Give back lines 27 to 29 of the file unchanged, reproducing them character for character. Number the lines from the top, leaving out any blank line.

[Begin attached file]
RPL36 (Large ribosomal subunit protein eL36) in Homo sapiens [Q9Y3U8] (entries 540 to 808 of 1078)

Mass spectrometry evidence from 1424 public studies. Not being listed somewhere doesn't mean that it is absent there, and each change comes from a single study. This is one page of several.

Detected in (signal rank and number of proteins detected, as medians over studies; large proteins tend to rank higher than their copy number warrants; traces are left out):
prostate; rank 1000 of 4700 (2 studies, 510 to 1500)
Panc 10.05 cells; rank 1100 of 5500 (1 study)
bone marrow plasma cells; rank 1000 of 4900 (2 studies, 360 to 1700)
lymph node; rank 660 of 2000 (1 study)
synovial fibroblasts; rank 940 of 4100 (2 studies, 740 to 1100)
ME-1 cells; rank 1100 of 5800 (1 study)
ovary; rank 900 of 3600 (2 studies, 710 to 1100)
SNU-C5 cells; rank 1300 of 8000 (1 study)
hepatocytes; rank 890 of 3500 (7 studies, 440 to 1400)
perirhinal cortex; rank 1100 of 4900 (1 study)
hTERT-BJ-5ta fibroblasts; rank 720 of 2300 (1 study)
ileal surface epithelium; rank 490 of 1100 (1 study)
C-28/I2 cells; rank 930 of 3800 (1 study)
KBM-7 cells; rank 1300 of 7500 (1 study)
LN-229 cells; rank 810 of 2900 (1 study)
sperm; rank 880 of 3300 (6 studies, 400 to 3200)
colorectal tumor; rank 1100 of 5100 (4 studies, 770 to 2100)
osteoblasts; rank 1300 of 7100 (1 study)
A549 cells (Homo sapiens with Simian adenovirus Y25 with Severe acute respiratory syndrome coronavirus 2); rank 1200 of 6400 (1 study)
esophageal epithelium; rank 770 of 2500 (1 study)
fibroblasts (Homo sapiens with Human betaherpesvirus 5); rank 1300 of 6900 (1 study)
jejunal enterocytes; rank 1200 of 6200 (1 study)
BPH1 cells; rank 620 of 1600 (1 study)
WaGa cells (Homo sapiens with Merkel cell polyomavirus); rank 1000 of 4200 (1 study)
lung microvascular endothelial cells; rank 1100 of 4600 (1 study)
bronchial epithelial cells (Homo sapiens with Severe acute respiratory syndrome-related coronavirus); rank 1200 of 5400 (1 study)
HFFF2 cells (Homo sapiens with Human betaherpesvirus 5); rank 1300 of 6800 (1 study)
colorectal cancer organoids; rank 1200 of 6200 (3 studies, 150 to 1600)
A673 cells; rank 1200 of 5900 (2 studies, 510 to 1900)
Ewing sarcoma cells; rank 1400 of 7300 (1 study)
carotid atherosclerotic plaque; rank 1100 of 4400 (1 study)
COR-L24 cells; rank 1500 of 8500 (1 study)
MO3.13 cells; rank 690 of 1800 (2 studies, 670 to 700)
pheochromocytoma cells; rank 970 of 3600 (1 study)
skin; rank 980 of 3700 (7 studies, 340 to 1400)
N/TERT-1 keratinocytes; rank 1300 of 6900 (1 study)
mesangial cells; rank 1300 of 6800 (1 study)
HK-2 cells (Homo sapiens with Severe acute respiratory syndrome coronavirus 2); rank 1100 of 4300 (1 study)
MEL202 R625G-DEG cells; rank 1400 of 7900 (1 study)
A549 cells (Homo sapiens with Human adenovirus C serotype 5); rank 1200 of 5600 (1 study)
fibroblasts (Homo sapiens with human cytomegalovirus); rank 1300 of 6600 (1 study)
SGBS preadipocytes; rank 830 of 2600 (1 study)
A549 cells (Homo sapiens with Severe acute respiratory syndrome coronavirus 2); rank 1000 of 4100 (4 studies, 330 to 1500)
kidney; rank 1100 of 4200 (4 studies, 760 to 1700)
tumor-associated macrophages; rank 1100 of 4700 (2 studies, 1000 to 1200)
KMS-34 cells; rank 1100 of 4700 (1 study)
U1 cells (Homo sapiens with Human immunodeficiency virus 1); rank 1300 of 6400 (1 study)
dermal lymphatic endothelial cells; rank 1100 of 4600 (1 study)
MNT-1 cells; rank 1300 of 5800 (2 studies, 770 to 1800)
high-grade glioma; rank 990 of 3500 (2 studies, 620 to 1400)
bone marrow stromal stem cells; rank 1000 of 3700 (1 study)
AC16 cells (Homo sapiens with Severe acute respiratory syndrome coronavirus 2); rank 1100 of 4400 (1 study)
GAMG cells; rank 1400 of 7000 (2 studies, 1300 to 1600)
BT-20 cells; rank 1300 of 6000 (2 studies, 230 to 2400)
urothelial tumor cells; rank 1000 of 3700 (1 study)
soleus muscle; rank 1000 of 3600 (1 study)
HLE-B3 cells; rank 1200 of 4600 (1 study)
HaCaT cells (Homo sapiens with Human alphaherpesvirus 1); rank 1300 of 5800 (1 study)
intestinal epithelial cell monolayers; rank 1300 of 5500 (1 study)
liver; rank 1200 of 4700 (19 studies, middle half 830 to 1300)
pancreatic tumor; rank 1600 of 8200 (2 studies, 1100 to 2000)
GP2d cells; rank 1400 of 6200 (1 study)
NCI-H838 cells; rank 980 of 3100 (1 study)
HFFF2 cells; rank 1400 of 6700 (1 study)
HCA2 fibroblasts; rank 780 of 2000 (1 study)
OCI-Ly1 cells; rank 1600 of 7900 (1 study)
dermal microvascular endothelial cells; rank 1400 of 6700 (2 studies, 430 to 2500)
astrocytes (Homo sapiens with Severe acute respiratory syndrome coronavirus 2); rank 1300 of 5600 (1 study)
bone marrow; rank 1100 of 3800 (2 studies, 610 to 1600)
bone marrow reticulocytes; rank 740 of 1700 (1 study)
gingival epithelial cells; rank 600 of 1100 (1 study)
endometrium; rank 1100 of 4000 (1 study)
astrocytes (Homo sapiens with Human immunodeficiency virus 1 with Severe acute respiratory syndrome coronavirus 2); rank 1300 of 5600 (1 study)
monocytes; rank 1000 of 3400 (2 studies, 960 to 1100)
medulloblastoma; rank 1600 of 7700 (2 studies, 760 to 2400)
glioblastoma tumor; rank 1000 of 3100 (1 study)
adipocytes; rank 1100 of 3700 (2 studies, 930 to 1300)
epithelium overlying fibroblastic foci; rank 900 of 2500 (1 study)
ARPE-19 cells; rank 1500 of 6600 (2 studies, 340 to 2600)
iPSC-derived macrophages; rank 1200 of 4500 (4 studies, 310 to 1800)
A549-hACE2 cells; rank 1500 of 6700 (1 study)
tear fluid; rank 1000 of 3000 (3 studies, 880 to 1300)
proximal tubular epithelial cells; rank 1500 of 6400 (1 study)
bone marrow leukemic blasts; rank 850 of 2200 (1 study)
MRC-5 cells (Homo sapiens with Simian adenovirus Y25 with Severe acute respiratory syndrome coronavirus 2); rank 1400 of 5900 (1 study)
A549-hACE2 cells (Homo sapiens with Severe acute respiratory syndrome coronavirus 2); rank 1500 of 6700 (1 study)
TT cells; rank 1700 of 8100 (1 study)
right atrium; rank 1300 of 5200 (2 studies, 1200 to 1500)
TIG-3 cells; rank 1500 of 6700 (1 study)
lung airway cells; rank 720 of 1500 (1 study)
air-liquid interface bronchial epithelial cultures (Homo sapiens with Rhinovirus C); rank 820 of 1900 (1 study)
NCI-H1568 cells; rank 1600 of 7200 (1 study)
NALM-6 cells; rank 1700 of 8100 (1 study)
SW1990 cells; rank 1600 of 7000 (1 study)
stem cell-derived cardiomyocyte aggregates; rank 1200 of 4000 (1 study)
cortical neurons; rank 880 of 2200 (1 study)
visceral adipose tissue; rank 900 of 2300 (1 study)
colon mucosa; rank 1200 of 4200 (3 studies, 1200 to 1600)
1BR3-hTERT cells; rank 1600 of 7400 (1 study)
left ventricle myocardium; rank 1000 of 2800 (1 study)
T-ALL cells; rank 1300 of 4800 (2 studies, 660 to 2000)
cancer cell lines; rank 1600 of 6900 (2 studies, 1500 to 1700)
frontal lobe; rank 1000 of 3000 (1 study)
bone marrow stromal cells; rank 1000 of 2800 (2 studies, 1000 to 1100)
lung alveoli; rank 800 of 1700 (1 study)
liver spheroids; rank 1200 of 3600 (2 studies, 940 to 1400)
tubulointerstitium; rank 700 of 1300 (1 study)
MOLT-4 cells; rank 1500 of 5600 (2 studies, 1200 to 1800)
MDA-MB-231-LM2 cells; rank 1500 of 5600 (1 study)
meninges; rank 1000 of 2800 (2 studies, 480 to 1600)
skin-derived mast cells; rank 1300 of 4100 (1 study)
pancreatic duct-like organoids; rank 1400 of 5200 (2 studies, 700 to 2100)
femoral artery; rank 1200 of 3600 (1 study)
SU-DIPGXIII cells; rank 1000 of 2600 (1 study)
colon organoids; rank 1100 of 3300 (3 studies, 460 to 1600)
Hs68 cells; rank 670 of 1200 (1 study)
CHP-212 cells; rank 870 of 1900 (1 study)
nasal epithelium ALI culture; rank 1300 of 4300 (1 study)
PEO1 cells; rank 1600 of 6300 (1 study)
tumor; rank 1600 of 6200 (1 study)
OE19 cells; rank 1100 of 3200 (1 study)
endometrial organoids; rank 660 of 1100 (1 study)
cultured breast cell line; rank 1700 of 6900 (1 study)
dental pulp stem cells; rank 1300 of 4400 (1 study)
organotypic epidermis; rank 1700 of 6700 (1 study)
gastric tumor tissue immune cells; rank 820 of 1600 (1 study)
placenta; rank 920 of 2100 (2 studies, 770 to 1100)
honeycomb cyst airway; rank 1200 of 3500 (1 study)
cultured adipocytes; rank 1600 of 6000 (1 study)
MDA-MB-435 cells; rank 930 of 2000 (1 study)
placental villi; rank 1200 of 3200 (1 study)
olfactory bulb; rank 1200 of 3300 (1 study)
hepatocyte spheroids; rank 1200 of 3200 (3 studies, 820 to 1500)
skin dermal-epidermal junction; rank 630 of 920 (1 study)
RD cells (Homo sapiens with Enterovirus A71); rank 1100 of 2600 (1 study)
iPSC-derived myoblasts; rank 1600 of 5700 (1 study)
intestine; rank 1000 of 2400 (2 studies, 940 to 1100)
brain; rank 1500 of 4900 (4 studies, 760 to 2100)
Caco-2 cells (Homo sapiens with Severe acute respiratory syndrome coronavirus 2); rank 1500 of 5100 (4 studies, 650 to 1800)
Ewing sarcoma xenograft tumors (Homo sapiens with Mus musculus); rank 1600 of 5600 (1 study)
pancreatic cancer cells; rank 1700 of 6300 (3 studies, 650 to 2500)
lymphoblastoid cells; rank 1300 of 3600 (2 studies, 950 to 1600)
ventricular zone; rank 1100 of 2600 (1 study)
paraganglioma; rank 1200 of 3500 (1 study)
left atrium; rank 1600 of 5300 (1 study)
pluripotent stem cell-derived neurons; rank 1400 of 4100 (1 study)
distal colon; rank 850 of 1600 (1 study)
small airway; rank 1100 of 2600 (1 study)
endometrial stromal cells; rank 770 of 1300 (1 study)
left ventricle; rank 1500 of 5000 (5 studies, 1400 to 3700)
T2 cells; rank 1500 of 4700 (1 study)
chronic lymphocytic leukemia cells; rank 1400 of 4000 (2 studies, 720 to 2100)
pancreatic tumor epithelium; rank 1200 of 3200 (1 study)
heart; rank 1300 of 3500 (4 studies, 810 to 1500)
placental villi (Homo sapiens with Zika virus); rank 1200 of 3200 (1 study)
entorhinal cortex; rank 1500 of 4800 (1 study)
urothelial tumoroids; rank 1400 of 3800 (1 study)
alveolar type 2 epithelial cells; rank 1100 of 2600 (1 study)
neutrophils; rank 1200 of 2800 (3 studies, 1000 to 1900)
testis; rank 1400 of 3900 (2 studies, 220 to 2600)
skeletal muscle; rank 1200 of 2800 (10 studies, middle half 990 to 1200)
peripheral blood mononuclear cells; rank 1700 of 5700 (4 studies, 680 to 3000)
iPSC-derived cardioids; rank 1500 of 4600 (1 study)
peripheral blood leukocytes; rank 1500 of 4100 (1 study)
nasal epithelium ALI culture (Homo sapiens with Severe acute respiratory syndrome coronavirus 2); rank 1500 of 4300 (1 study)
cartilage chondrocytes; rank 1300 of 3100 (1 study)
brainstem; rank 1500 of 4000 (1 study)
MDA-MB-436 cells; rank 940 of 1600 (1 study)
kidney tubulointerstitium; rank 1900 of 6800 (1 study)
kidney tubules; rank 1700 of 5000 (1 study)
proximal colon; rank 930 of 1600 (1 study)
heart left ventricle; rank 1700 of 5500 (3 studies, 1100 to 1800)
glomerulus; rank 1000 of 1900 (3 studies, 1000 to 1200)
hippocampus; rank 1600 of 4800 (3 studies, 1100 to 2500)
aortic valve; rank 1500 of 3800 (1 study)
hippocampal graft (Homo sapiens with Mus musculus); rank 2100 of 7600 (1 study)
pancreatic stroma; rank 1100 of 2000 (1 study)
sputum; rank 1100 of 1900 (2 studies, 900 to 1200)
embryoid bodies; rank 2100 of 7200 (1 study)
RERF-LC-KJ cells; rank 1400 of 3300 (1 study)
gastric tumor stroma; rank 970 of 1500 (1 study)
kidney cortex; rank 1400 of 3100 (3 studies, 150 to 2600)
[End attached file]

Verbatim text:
WaGa cells (Homo sapiens with Merkel cell polyomavirus); rank 1000 of 4200 (1 study)
lung microvascular endothelial cells; rank 1100 of 4600 (1 study)
bronchial epithelial cells (Homo sapiens with Severe acute respiratory syndrome-related coronavirus); rank 1200 of 5400 (1 study)